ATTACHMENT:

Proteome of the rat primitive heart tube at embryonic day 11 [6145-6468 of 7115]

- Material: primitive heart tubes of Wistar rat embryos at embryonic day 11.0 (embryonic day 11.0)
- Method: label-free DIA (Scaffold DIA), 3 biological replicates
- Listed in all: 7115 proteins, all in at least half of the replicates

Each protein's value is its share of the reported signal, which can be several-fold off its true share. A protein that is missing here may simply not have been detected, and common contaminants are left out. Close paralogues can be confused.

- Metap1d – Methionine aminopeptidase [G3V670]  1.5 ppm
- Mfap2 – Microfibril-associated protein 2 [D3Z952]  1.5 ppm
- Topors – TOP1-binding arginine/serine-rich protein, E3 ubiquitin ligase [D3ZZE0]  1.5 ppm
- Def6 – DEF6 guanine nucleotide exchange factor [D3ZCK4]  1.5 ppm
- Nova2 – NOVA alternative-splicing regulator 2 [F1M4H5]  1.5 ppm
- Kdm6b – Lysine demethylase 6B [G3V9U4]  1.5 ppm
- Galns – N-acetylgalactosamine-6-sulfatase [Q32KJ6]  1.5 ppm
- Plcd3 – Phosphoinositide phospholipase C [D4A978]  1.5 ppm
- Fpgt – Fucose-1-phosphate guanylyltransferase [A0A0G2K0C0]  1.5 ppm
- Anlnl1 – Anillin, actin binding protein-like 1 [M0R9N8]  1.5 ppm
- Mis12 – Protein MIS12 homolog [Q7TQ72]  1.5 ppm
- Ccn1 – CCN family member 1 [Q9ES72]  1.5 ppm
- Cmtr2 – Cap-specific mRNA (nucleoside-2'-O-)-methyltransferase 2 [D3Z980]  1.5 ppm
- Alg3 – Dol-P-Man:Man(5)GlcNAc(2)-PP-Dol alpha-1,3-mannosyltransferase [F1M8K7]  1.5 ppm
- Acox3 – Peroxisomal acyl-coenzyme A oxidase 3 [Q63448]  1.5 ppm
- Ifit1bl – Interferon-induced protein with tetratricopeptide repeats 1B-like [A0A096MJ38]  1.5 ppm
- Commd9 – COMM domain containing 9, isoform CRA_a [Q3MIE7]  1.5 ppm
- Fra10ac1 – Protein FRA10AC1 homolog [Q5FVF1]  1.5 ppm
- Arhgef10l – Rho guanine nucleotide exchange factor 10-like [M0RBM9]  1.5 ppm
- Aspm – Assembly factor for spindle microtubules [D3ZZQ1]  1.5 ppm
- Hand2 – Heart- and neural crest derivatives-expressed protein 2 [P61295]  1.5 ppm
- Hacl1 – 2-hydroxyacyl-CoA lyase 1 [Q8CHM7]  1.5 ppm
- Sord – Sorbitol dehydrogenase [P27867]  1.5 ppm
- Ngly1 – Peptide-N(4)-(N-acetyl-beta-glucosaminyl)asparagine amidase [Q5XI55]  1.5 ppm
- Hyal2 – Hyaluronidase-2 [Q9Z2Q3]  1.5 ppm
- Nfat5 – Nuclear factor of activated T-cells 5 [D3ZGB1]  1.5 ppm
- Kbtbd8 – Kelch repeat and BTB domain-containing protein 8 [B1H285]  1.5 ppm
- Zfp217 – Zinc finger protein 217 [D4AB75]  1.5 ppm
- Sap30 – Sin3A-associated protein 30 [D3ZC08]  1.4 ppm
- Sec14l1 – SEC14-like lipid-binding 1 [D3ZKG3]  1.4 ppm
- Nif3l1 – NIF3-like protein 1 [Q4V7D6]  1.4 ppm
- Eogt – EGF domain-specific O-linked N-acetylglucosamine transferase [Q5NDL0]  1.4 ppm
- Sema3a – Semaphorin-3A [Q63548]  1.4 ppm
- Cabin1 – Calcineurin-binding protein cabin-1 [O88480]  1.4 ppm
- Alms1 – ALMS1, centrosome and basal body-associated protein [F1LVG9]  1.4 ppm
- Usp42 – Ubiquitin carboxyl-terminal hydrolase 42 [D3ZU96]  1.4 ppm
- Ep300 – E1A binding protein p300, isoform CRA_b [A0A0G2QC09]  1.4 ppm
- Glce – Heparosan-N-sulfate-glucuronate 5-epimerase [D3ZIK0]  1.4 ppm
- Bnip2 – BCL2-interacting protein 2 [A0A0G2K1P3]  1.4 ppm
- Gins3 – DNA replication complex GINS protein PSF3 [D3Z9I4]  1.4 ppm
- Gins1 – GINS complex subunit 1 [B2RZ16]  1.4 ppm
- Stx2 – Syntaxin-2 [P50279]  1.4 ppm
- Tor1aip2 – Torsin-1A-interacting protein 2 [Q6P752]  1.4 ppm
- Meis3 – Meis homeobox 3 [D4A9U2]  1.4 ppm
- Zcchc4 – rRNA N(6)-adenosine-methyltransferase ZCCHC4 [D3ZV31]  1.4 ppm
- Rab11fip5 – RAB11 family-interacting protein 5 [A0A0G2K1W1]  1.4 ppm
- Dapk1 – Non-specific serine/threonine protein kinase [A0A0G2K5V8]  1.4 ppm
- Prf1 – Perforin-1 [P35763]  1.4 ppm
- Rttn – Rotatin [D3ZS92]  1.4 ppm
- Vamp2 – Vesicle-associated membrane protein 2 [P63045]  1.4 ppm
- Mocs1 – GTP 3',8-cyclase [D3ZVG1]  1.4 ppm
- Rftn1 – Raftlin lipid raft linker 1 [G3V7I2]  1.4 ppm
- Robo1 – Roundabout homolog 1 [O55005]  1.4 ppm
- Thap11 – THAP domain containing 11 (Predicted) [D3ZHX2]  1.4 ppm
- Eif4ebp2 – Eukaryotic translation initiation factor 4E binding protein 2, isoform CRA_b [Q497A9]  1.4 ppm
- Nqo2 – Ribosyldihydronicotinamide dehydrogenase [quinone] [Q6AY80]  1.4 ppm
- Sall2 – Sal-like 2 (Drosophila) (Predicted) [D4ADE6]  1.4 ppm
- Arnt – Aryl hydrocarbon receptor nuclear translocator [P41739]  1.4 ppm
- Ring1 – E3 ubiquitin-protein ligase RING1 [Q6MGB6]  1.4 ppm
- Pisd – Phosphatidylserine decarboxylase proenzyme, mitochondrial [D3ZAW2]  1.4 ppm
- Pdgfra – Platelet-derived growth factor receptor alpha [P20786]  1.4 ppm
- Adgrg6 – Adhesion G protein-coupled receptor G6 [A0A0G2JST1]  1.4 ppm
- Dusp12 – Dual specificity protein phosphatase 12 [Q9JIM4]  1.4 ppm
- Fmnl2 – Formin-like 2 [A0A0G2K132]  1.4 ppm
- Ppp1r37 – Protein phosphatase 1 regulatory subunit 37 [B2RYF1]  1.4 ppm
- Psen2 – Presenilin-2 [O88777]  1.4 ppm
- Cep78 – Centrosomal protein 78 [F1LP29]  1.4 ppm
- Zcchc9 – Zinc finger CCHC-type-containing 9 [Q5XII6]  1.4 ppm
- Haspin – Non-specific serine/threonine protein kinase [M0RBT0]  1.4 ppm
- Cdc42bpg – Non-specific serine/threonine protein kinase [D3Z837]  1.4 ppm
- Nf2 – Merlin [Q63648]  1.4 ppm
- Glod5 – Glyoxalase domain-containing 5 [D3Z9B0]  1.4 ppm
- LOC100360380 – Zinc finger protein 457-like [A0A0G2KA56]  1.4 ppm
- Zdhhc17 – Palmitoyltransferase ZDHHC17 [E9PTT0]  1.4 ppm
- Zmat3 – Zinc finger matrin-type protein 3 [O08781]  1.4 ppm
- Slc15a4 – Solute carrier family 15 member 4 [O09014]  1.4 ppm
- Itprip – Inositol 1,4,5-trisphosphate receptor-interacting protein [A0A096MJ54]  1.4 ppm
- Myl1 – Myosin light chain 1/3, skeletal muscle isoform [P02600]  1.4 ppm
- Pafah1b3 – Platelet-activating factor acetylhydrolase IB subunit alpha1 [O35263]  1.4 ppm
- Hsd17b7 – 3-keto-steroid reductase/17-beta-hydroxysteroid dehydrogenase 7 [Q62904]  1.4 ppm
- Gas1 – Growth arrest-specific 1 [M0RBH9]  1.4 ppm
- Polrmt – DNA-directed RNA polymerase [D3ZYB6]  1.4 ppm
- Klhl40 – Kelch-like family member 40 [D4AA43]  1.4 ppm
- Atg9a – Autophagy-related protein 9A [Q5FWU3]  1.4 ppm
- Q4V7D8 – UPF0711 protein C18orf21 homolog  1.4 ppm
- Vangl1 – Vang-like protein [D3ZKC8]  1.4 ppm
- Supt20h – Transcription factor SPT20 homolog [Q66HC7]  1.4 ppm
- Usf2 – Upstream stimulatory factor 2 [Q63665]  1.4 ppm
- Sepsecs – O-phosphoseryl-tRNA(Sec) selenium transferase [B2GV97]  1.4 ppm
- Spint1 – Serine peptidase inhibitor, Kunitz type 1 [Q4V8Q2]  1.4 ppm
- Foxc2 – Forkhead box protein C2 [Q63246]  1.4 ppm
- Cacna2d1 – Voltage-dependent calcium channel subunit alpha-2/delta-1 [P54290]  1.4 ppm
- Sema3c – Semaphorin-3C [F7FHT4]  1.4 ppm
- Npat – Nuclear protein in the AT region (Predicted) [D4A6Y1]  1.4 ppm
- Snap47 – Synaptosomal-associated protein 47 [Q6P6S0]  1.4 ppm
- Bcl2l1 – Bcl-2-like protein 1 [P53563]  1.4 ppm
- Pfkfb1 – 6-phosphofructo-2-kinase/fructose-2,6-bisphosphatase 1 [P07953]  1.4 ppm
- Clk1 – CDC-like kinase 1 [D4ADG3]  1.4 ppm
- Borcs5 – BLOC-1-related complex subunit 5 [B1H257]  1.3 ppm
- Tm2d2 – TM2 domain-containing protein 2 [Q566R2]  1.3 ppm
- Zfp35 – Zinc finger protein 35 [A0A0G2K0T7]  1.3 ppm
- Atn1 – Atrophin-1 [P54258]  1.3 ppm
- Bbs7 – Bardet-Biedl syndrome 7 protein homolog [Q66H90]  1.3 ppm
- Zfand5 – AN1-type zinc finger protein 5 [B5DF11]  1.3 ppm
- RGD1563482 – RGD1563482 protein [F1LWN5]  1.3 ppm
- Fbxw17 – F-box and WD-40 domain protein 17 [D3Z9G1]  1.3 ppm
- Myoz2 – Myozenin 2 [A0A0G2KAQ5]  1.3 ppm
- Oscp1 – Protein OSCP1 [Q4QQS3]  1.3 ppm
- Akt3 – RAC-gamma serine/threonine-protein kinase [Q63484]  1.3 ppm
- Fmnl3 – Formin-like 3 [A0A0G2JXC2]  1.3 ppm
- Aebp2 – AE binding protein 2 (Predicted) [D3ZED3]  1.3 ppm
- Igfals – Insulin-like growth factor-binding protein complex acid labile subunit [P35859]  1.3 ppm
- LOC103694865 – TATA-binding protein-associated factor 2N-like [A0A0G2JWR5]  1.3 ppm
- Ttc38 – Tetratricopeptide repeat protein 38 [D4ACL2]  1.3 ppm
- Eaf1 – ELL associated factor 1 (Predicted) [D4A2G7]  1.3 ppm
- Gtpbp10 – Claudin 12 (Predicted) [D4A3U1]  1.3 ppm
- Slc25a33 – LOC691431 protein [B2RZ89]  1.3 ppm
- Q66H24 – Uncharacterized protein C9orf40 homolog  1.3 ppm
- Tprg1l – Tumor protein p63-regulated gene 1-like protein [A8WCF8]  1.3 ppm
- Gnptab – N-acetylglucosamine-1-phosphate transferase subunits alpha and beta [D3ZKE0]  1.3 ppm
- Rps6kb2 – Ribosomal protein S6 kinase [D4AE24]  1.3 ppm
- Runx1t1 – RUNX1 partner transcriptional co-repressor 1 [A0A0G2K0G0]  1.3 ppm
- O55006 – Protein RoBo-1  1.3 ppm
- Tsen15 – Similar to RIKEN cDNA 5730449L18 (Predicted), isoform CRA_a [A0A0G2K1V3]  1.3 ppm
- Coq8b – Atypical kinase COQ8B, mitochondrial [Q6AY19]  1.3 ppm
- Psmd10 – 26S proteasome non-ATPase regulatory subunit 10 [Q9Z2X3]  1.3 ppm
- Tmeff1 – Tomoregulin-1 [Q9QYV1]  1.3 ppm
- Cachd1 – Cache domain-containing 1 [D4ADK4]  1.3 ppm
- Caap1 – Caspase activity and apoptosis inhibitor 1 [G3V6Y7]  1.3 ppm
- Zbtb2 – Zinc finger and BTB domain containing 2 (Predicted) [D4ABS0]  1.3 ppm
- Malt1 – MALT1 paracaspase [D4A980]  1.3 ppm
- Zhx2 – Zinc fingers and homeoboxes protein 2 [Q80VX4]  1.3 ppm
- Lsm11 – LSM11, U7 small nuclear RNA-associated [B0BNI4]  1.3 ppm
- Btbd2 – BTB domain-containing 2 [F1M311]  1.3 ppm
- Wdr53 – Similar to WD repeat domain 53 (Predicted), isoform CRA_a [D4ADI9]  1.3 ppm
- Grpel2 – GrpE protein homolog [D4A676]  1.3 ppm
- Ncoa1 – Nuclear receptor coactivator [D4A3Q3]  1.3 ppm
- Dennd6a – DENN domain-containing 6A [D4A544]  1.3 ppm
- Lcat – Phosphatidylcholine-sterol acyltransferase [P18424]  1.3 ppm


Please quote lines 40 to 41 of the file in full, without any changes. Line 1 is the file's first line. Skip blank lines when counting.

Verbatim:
- Alms1 – ALMS1, centrosome and basal body-associated protein [F1LVG9]  1.4 ppm
- Usp42 – Ubiquitin carboxyl-terminal hydrolase 42 [D3ZU96]  1.4 ppm